Unfortunately the book's pages are blank because the author was applying the tactics when he was supposedly writing the book (and the editor the same, otherwise he would have noticed).

        Are you talking about the book, or Slashdot? Oh wait, you said semi-respected.
    • Re:Yeah... (Score:5, Funny)

      by chrysrobyn (106763) on Sunday July 17, 2005 @09:40AM (#13086530)
      Back in my day, we had to walk 10 miles uphill in the snow wearing a sun dress, just to submit our punchcards to the mainframe guy! And you complain about a little typing.

      Buddy, I was the mainframe guy. I had to get to work the same route, and trust me-- you were NOT as pretty in the sun dress as you thought. You can complain about typing up the punch cards all you want. I'll complain about looking at you in your dress.


    • Back in my day, we had to walk 10 miles uphill in the snow wearing a sun dress, just to submit our punchcards to the mainframe guy!

      Uh, got any pictures?

  • Backdate e-mails (Score:5, Informative)

    by baadger (764884) on Sunday July 17, 2005 @05:32AM (#13085911)
    "One can backdate e-mails through rolling back a computer's built-in clock"

    Unfortunately "Received:" headers add their own date e.g.

    Received: from mta02-winn.ispmail.ntl.com (mta02-winn.ispmail.ntl.com [81.103.221.42]) by mx2.messagingengine.com (Postfix) with ESMTP id xxxxxxxxxxxx for ; Sun, 17 Jul 2005 03:56:09 -0400 (EDT)
    • by BiDi (853932) on Sunday July 17, 2005 @06:52AM (#13086061)
      Do you think that bosses know how to check e-mail headers? 90% of them only know how to start Outlook if the icon is sitting directly on the desktop.
      • Yeah, then the boss asks the employee why the email was late, and they say it was sent in the morning, but got delievered in the afternoon. Then the IT guys get called in to fix a problem that doesn't exist. IT guys read said email and check the headers, and see that it was sent in the afternoon, just on a computer that had its hardware clock back by the user, at which point the user is questioned. They of course deny everything. Reset hardware clock and test to see it stays set. Tell boss its fixed, a
      • Not really. If your SMTP server went down then you wouldn't have been able to send the mail in the first place. The first Received: header in the chain (that isn't fake) should have a date (taking into account timezones) nearly the same as your own.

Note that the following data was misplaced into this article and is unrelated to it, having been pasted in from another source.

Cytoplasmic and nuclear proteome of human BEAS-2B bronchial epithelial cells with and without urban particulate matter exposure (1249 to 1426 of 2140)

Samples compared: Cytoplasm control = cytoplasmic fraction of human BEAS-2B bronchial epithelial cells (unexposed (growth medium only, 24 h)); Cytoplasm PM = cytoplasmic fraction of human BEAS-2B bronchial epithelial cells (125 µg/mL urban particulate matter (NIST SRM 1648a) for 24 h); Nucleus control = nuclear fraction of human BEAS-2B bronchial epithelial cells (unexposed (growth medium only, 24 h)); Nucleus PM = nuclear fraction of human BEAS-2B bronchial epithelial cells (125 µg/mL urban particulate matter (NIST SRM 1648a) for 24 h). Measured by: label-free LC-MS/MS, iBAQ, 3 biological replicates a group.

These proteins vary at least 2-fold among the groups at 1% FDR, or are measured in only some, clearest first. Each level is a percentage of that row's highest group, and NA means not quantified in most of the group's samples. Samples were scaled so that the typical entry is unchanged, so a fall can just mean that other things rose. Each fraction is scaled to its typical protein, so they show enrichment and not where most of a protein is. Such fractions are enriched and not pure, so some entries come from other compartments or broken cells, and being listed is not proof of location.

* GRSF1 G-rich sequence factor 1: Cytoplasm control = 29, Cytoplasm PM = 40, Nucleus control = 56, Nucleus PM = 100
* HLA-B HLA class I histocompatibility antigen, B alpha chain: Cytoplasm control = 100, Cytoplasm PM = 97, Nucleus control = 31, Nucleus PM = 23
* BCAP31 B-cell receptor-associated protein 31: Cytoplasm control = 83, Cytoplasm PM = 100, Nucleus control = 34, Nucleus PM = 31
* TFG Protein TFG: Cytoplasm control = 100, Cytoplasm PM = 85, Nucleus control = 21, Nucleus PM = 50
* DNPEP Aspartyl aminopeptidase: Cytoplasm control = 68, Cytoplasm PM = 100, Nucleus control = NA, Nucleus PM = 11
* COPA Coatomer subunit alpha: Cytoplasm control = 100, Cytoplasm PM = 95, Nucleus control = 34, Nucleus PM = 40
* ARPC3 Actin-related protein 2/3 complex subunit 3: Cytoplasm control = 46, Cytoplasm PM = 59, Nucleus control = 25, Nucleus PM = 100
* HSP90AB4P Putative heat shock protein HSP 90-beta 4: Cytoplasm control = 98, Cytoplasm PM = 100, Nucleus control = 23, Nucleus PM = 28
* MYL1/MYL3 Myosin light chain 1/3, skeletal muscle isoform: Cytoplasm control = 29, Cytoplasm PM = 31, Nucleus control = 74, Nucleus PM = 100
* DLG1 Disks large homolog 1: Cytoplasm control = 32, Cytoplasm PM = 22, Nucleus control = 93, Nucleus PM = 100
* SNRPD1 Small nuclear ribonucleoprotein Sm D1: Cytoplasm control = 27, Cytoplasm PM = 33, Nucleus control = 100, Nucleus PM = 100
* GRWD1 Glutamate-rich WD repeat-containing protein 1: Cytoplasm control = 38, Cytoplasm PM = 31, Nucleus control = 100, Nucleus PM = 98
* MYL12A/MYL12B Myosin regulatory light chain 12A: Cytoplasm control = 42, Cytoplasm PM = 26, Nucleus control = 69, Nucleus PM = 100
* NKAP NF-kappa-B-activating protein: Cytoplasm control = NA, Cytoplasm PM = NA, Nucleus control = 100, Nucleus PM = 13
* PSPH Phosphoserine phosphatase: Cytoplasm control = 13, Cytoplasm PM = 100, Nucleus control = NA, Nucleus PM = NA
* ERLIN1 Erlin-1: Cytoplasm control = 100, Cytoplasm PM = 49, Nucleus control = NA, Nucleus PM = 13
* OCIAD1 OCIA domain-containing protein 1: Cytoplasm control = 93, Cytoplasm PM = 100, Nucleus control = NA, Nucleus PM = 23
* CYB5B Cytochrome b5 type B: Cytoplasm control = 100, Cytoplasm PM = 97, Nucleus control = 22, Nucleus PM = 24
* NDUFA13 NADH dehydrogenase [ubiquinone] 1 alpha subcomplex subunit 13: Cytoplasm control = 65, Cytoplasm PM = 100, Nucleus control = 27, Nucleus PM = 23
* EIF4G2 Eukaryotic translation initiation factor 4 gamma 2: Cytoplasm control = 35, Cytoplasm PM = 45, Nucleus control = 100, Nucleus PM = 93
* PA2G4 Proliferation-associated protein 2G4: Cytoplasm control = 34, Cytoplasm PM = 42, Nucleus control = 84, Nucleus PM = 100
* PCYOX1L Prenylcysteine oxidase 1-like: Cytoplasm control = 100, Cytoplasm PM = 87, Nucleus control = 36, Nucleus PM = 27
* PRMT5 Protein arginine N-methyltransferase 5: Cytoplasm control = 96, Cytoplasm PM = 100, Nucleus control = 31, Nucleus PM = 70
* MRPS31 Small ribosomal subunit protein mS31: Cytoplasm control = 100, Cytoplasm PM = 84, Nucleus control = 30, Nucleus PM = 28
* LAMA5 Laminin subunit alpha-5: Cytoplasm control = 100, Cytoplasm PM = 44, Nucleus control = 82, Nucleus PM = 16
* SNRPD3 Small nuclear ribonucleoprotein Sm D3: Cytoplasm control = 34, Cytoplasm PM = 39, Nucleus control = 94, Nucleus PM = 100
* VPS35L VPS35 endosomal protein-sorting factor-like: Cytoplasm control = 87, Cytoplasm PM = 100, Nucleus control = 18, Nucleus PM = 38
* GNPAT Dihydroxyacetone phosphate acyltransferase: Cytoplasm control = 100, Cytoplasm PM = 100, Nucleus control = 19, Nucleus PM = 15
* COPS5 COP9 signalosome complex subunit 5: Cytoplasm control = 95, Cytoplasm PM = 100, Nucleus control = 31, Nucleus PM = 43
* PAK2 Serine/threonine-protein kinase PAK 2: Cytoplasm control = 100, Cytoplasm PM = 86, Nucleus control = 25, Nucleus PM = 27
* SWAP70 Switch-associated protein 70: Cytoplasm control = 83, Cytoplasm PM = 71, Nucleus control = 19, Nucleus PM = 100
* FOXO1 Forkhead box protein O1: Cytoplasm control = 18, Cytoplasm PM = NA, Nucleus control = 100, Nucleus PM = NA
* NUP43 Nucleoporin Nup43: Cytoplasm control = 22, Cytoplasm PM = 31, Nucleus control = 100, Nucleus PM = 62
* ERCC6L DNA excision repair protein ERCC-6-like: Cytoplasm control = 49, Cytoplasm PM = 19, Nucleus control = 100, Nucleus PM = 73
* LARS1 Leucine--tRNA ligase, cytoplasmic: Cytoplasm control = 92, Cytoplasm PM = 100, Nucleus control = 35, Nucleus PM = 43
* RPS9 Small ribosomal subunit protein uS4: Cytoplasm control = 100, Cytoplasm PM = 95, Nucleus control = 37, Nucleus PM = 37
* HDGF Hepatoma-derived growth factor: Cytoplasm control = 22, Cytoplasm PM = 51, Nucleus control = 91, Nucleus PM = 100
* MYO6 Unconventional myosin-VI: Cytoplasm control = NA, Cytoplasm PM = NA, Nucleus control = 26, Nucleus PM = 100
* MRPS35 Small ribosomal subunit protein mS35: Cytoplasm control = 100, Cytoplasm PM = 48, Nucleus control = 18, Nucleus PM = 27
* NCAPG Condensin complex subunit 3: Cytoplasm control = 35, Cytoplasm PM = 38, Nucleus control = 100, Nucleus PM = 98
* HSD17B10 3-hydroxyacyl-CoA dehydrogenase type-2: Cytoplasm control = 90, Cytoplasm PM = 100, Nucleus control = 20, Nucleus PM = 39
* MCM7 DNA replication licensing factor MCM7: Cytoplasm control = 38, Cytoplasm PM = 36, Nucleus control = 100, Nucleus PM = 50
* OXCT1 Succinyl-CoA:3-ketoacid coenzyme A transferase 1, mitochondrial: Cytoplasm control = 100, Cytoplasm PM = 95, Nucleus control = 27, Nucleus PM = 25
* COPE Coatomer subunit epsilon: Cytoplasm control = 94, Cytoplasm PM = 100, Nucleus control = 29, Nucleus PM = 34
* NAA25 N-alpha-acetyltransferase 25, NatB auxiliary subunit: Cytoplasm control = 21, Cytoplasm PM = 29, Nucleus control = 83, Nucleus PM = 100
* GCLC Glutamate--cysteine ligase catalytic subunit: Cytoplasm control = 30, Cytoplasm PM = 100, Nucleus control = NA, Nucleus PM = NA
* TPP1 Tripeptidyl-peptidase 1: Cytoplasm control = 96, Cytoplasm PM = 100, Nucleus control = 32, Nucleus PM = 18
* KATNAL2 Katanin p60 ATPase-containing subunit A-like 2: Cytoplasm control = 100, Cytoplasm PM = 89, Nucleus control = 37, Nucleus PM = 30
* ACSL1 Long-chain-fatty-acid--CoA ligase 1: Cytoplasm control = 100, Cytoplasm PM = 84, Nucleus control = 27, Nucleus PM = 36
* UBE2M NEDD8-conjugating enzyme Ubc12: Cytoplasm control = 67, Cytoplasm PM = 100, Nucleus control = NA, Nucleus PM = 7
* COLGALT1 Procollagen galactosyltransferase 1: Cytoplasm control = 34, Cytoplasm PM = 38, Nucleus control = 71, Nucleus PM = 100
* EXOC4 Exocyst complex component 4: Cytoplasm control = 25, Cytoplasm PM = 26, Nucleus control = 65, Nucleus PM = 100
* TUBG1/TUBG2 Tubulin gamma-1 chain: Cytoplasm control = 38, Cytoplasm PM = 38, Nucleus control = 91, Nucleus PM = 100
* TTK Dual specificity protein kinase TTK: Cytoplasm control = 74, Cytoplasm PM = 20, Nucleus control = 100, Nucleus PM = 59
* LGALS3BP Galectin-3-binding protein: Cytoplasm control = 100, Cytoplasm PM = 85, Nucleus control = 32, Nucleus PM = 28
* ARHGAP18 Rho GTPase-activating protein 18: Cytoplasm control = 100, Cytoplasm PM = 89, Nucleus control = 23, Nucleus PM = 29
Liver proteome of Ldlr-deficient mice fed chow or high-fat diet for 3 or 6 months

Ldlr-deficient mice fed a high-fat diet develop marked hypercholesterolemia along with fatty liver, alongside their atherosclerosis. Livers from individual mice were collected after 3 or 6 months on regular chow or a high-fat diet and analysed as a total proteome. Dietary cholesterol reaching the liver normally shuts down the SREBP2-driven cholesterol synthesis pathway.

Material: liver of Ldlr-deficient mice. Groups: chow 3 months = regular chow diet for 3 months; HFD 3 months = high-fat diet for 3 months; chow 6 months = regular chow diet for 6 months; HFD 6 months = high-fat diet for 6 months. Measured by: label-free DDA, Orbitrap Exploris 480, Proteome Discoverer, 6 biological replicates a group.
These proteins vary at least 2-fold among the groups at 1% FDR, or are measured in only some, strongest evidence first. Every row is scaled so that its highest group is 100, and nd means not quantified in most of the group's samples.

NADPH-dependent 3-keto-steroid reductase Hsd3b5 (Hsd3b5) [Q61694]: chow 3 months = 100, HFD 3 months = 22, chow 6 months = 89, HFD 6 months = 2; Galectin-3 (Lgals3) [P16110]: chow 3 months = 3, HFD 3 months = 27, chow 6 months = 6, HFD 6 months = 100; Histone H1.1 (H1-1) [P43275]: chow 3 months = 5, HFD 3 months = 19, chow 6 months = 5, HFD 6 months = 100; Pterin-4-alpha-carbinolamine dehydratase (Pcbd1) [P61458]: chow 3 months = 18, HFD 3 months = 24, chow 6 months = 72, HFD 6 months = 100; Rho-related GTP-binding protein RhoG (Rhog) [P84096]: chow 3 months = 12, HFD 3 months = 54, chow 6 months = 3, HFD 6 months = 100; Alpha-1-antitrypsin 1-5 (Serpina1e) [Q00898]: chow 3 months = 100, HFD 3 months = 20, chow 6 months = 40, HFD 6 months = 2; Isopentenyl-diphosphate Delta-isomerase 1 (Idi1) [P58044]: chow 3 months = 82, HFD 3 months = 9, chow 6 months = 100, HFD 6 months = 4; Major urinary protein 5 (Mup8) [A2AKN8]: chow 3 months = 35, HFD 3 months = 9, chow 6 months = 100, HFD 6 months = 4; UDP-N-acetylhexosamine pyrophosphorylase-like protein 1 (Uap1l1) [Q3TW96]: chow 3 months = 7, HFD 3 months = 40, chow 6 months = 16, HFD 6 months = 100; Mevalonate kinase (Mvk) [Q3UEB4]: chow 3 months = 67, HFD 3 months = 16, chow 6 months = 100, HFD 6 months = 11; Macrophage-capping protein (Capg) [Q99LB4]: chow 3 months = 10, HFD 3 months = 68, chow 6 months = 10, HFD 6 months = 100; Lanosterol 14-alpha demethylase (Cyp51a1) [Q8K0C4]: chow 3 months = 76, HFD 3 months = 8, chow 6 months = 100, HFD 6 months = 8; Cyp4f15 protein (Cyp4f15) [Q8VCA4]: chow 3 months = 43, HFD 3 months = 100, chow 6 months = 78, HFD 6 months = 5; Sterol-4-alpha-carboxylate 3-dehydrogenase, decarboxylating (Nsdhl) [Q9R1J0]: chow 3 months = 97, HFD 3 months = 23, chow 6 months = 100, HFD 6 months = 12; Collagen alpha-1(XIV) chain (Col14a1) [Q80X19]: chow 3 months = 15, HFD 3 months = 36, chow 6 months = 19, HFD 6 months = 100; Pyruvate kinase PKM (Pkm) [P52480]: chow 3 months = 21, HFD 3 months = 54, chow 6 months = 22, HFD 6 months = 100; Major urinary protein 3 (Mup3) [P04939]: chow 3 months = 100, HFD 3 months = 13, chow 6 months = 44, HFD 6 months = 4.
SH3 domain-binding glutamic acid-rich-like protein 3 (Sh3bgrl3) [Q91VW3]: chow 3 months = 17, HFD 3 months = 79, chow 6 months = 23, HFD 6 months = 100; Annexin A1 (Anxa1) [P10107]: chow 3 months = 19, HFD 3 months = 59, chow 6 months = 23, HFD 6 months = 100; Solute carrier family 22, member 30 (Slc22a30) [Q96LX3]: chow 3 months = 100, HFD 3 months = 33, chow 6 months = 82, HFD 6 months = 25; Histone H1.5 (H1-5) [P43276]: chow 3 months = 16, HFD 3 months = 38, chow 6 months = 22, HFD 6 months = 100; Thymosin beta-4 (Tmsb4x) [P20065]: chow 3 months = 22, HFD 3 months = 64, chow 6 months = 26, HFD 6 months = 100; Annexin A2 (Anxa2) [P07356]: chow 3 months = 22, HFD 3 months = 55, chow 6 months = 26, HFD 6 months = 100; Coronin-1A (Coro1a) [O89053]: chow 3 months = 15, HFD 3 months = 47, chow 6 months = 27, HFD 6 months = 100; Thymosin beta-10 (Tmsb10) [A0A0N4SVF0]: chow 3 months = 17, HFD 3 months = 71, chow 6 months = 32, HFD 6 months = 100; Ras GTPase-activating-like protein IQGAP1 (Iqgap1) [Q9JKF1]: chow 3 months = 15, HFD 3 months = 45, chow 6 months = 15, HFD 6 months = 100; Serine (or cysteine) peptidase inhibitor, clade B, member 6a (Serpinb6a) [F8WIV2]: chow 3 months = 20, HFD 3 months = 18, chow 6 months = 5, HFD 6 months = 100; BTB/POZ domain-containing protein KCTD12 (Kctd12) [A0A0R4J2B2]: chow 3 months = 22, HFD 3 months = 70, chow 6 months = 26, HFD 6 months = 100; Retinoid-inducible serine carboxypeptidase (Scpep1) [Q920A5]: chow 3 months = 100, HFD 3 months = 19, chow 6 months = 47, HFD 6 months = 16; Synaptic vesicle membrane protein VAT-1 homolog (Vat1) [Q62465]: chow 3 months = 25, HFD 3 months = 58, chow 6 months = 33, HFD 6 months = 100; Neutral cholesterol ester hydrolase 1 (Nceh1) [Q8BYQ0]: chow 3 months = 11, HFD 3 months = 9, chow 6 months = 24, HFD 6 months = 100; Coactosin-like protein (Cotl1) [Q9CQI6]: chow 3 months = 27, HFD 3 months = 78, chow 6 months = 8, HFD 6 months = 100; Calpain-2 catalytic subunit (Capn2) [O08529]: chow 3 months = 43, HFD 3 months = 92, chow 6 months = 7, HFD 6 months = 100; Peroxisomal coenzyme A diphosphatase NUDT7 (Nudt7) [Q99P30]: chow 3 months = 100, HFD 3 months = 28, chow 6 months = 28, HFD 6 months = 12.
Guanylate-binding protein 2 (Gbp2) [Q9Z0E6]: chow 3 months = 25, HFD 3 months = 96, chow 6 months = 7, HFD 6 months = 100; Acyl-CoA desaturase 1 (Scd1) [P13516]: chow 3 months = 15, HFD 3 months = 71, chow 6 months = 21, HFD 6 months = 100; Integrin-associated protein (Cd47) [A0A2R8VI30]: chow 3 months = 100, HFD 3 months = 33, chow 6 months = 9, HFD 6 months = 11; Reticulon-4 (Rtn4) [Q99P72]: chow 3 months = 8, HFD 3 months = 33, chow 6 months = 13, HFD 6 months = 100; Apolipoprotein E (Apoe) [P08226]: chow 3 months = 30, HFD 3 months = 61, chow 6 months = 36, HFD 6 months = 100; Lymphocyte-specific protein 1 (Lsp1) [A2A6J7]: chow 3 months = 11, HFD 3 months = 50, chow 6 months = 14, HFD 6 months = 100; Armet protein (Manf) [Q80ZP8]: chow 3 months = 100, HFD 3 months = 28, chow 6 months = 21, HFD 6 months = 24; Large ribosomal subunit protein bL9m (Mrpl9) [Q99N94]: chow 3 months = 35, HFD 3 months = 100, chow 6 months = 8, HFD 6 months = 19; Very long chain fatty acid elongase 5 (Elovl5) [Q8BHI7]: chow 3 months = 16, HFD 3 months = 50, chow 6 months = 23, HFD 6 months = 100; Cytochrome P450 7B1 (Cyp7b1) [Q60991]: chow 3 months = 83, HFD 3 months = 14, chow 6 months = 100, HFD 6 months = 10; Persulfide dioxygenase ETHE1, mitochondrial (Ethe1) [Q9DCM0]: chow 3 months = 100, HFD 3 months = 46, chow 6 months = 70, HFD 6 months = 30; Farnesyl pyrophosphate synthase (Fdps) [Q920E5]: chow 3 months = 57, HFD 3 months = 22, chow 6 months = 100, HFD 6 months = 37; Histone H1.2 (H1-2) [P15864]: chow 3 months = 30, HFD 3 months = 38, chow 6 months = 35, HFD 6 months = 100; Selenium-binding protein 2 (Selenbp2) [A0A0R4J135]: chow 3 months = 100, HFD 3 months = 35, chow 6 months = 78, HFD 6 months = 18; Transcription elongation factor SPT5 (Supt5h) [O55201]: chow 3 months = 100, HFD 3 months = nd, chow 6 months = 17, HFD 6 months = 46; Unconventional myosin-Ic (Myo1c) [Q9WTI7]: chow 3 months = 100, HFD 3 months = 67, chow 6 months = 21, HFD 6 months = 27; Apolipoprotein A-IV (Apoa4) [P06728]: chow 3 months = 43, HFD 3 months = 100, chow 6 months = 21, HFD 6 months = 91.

It wouldn't explain the time difference.
    • Thunderbird displays the "Date" field for messages.
      It uses the Timestamp from the MUA of the sender. Don't ask me why. I often get spams from Jan, 1969 and they end up way at the bottom of all my emails. When I get the 2008 ones, they end up at the top. And when someone reinstalls Windows XP I can tell, because they always forget to set their timezone incorrectly.

      So I guess what I'm trying to say is, it's not hard to fool some people...
    • by Wrath0fb0b (302444)

      "One can backdate e-mails through rolling back a computer's built-in clock" For those that didn't RTFA, the next line was: "'It will certainly prove that you sent the e-mail when you said you did,' Saltzman said. 'You can just blame the delay on the network.'"

      The point is that a large time gap between sent and received headers will be invariably be interpreted as `a technological problem, not a dishonesty problem.

  • by ibanez16 (241869) on Sunday July 17, 2005 @05:35AM (#13085919)
    People have always been finding ways to cheat work. Whether its longer breaks, sleeping in the bathroom, yeah i know people who have done it, or god knows what else. My favorite though is the george costanza's method, building a bed under your desk to take naps in.

    God i've thought about it myself a few times......
  • by onion2k (203094) on Sunday July 17, 2005 @05:35AM (#13085920) Homepage
    If you're resorting to lies and trickery to avoid the work you ought to be doing, then you should quit. If your job is so bad, don't carry on with it. Find one you actually like, that you enjoy, that isn't something you want to avoid. You'll be a lot less stressed and you'll find life a whole lot easier.